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Fireworks: The Disruption of Disruptive Innovation?

July 1st, 2014

The fireworks in business journalism started before the Fourth this year when the New Yorker published Jill Lepore’s article The Disruption Machine: What the Gospel of Innovation Gets Wrong. Here’s a summary:

Coined by Harvard Business School Professor Clayton Christensen, “Disruptive Innovation” and “Disruptive Technology” have become synonymous with business innovation “chic, cool, cutting edge and in-the-know.” So, if you are not on the Disruptive Innovation bandwagon, you are just not in tune with the times.

Then Jill Lepore’s article hit the newsstands with the clear intent to skewer Disruptive Innovation, roast it on a hot fire and send the charred remains to the well-populated graveyard of tired business ideas and tacky clichés. Her article has inspired a fusillade of commentary, e.g.:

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TOP5 Speaker Award Nominations 2014!

December 3rd, 2013

Speakers Platform has announced Dr. John Kenagy as a “Top5 Speaker” nominee in the healthcare category for 2014!

Each year they recognize five speakers within ten popular topic areas. Recognition of excellence in speaking is based on:  expertise, professionalism, innovation within the topic area, client testimonials and references, presentation skills.

 Online voting will decide the final Top5 honorees.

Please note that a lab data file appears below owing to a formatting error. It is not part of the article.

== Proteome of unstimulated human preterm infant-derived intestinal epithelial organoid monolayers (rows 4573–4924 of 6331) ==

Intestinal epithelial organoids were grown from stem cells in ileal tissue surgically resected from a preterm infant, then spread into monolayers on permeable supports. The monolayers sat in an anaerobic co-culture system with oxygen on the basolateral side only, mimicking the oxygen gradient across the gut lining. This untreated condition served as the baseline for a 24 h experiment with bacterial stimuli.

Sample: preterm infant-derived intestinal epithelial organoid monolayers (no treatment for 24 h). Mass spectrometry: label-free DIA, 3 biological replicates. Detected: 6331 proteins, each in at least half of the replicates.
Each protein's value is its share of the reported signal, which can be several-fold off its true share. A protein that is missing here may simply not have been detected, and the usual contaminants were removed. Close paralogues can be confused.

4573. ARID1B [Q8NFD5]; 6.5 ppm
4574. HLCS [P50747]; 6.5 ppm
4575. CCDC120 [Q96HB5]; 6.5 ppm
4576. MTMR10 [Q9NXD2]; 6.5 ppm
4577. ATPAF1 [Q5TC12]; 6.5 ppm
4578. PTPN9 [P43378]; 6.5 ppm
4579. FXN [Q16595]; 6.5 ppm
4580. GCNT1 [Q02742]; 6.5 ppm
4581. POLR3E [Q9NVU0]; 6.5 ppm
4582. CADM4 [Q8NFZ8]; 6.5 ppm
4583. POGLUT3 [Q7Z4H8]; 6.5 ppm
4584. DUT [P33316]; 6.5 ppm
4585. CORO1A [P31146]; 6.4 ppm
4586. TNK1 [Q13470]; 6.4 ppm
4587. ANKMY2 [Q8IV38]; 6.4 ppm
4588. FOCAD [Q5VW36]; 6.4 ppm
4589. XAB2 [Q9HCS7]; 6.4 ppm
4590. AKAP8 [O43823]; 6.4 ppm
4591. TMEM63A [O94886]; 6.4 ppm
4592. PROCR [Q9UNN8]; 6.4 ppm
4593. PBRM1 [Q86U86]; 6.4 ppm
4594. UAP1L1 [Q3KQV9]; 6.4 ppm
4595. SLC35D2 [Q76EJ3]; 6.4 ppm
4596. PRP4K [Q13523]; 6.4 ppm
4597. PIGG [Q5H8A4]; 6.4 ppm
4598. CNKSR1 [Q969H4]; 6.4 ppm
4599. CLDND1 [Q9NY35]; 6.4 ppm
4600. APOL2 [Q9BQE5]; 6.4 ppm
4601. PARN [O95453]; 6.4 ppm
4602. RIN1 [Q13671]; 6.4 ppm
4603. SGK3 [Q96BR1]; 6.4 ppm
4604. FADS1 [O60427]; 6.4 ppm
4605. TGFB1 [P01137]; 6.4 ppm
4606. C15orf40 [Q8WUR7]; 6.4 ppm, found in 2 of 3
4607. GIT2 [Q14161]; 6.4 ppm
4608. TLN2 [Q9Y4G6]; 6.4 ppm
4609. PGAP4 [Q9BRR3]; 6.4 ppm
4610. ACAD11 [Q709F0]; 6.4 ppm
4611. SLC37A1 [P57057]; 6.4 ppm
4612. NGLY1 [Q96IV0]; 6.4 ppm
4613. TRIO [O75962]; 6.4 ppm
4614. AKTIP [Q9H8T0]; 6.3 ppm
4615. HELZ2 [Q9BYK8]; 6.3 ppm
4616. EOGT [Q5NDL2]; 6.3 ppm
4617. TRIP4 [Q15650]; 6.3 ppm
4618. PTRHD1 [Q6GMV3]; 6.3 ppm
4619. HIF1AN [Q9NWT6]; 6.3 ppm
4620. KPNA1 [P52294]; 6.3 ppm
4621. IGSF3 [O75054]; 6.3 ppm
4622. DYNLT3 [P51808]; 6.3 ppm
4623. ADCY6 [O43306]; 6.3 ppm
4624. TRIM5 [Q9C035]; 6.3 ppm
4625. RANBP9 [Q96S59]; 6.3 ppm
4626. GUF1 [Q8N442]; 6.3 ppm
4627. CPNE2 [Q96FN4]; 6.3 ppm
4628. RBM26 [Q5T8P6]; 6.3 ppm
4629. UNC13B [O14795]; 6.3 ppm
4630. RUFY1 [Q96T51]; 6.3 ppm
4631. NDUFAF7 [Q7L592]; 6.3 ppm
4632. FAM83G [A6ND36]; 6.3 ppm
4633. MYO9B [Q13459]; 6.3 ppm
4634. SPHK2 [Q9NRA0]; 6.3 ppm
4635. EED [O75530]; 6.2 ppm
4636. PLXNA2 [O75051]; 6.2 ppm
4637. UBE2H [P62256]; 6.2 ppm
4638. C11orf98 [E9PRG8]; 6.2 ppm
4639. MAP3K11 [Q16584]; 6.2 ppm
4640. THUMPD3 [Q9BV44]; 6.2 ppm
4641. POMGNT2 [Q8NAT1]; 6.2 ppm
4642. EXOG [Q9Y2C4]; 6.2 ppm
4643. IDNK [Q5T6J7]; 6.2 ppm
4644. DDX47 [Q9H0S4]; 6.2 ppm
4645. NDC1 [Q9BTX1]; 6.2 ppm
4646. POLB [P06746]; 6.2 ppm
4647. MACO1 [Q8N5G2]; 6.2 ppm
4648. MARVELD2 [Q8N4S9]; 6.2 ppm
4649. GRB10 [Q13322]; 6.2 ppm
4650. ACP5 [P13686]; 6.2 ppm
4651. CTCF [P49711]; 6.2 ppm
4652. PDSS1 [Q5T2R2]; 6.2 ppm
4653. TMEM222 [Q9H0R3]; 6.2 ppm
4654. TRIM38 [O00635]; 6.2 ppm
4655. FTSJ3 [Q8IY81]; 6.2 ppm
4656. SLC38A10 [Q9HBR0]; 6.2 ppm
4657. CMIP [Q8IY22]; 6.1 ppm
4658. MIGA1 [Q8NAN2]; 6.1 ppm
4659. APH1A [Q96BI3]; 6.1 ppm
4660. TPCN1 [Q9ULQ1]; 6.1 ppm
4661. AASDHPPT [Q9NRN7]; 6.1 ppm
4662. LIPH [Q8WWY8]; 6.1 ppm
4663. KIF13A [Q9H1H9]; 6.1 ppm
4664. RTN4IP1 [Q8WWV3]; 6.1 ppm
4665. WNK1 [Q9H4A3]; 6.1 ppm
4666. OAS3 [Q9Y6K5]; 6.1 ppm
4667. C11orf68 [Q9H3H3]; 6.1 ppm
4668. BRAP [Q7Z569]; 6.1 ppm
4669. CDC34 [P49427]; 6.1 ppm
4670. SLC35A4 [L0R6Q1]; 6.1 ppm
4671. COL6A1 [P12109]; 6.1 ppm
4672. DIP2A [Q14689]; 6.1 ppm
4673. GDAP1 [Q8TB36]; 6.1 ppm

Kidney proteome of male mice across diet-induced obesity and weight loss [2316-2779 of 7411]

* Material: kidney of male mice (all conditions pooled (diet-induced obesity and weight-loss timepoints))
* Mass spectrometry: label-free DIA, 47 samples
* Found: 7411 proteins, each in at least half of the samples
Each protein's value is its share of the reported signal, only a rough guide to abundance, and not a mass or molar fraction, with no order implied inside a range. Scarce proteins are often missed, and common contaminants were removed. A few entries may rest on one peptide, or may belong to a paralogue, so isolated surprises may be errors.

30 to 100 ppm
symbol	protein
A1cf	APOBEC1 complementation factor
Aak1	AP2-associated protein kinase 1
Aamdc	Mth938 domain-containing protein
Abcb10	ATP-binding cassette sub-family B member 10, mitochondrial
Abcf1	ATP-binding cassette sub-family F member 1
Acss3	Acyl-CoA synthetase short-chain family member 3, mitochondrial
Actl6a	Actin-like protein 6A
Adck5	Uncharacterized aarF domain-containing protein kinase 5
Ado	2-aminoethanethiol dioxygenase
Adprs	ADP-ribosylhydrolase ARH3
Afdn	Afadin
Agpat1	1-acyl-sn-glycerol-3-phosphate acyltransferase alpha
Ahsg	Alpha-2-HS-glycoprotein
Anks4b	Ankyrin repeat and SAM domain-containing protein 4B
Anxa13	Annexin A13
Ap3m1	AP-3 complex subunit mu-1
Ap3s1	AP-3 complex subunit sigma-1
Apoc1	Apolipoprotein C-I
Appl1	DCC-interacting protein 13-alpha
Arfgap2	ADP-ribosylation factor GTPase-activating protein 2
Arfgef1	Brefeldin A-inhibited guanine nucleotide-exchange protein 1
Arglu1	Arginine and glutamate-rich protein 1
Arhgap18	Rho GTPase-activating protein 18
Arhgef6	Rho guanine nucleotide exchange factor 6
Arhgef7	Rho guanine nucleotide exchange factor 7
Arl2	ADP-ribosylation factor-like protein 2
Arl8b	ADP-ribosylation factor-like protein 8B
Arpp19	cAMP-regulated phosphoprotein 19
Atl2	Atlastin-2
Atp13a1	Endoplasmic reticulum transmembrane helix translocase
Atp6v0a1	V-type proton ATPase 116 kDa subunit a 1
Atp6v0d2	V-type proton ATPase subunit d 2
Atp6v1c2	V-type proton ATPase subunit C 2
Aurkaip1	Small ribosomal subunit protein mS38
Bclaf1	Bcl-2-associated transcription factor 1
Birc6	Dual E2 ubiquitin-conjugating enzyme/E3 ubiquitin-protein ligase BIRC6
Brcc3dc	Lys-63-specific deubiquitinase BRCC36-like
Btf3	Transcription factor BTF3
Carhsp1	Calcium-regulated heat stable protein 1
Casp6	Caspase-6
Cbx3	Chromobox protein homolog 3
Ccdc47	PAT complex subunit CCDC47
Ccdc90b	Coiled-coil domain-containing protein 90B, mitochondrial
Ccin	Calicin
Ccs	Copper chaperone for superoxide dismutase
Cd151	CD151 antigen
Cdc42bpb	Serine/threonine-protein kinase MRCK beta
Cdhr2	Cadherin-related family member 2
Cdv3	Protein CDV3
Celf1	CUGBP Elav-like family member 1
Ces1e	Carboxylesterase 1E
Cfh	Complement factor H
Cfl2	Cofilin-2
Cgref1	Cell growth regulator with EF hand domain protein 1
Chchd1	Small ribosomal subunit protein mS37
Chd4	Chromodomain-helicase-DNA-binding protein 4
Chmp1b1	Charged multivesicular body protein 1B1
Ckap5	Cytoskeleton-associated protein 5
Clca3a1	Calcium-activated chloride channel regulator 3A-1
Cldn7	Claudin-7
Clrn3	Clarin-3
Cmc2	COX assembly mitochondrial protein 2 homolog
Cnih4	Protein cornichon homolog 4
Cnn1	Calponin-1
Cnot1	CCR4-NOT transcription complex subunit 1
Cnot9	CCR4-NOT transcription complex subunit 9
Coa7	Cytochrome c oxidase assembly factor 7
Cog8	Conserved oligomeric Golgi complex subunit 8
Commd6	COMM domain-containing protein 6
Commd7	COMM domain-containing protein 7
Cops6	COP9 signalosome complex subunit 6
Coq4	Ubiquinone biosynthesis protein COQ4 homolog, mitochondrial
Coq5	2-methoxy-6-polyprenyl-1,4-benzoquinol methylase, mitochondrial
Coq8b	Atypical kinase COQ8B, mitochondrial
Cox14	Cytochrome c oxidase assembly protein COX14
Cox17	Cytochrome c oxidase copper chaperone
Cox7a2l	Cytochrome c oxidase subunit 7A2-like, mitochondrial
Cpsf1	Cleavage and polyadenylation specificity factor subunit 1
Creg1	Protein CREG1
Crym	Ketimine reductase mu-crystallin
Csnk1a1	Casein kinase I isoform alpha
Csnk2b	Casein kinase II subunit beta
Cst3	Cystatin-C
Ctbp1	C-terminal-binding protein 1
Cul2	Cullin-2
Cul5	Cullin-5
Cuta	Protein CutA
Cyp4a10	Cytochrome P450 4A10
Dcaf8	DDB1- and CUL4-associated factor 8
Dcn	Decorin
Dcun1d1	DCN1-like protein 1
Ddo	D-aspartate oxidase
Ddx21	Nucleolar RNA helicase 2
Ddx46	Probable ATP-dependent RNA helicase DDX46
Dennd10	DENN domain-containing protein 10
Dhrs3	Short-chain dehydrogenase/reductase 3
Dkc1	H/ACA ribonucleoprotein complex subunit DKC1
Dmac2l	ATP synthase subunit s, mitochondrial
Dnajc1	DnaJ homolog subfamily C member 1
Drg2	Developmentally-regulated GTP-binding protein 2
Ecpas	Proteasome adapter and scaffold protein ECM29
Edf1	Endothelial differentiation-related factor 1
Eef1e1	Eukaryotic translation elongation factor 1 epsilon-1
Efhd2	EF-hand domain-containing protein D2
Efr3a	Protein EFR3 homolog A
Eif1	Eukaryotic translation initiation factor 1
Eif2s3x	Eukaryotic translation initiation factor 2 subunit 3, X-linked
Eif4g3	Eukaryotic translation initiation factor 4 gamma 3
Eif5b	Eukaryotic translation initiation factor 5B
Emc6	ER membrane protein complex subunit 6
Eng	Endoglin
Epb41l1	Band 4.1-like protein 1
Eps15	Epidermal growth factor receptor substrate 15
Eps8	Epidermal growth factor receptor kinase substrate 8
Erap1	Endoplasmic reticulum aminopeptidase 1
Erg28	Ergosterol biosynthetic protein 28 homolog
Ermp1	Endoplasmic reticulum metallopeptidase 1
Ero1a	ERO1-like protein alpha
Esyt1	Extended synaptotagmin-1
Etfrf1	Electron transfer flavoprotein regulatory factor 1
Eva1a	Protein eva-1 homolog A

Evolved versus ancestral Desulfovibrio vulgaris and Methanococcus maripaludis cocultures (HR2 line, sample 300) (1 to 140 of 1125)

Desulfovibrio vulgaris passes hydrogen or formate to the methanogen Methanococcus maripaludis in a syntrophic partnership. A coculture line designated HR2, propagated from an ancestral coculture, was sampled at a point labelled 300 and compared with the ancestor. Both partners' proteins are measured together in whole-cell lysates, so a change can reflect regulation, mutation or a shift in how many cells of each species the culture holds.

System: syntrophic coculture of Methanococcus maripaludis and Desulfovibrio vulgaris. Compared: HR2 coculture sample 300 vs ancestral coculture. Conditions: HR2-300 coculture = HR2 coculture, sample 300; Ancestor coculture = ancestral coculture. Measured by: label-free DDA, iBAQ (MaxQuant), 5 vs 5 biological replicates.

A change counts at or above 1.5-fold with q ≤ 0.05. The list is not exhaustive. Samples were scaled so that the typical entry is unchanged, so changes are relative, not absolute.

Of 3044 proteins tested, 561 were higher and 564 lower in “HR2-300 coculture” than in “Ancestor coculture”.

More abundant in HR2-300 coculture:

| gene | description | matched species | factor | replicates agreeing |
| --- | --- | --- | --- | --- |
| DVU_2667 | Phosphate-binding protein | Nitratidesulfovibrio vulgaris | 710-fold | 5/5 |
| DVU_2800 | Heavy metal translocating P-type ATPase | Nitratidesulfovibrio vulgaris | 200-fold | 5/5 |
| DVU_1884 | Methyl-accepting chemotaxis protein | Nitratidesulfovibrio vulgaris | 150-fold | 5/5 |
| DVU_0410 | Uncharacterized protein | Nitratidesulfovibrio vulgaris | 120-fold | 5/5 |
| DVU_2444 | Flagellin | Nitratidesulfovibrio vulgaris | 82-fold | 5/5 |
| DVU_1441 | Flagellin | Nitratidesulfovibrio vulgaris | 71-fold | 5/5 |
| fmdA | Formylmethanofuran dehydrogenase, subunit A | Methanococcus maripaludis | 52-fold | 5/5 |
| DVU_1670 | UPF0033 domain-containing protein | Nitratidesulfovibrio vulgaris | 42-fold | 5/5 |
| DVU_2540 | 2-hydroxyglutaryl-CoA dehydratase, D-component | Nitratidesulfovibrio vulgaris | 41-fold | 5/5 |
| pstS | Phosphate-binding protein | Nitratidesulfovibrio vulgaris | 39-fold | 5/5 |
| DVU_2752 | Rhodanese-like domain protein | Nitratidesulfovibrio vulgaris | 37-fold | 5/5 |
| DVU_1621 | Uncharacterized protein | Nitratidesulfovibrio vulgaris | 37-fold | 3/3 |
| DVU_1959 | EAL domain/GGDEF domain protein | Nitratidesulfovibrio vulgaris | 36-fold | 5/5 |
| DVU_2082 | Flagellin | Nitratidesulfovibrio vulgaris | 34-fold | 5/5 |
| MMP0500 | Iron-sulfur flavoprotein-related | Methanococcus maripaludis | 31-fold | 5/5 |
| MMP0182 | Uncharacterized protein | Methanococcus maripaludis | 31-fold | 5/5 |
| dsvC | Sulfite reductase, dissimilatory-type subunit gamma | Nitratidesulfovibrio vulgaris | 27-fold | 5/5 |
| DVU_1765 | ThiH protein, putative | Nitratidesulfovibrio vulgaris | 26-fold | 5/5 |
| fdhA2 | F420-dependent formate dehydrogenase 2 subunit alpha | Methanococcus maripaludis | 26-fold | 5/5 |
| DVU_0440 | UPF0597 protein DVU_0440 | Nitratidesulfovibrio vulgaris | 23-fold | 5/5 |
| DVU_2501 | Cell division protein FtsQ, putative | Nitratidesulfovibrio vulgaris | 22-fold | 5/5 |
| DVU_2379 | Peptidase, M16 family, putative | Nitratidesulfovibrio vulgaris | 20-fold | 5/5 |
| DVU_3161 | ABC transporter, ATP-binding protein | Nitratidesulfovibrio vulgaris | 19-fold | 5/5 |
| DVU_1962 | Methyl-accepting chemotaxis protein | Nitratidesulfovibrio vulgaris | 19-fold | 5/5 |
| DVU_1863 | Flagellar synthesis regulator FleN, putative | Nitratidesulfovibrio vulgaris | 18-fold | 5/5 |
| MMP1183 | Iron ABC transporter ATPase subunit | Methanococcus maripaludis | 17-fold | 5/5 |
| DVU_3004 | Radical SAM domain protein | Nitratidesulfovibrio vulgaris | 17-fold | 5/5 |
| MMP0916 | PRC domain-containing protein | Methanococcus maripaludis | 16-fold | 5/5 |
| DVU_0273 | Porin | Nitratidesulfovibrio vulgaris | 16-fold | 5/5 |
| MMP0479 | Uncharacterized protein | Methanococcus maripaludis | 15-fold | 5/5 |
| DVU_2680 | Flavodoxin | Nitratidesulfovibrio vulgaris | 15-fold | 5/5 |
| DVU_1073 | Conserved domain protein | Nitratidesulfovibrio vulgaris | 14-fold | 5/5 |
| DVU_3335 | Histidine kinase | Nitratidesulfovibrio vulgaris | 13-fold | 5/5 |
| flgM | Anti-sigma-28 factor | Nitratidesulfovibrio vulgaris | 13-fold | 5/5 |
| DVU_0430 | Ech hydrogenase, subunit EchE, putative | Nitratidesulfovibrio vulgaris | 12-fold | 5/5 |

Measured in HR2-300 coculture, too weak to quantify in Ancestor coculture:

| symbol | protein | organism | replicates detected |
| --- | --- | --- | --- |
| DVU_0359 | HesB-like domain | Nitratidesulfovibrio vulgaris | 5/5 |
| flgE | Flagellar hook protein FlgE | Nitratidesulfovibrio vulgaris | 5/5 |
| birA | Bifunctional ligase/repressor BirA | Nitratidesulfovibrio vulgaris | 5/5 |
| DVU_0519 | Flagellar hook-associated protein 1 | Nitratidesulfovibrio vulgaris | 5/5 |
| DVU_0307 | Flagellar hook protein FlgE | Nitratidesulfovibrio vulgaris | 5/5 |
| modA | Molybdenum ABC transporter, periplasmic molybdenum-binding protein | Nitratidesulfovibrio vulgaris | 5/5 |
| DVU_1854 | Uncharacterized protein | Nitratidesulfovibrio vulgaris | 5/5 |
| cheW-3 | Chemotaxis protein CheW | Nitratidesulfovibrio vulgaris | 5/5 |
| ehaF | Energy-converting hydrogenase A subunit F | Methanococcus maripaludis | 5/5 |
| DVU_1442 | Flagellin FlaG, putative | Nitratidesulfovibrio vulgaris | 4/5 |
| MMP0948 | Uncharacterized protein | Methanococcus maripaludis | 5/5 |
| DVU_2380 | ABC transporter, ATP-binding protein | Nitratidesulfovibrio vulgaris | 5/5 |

Vote for Dr. Kenagy at www.speaking.com/top5!!

The final Top5 honorees will be announced on January 21st, 2014.

The New Story: Insights into How to Thrive in Healthcare

September 17th, 2013

Originally printed in the September 16, 2013 issue of “FYA, For Your Advantage”, a publication from TrendLeader Connections. 

John Kenagy, MD, and David Westfall have spent years collaborating on organizational and leadership innovation.  Both are thought leaders in innovation and product development.  

David’s career has blended the fast pace of technology, research, and new product innovation in industries spanning technology, healthcare, service, and non-profits.  He has worked for leading organizations such as Intel and University of Pittsburgh Medical Center, and he currently is helping to lead innovation efforts at Aon-Hewitt.

John invited David to join him in dialogue For Your Advantage. Read the rest of this entry »

What’s Your Healthcare Value Proposition?

March 24th, 2013

I wrote a short commentary some weeks ago on change.  The gist was that people doing “change management” often focus on making the change, but forget that changes are choices.  Adaptive Design facilitates change because it makes choices easier and safer.  In addition, Adaptive Design specifies that those making the choice must also maximize benefits and minimize any negative effects of the choice.  It’s the “3-M’s.”[1]  Read the rest of this entry »

Dr. Kenagy Doesn’t Believe in BS!

March 6th, 2013

Published in the For Your Advantage newsletter (Volume 12, Issue 4 – February 19, 2013) by TrendLeader Connections

I discovered a small book recently that taught me a lot about modern day healthcare. The author is Harry G. Frankfurt, Emeritus Professor of Moral Philosophy at Yale University. The title of Professor Frankfurt’s treatise on Moral Philosophy is unusual because it refers directly to the excrement of large, male bovines. The title is On Bull—- (2005). I’ll let you fill in the dashes. Read the rest of this entry »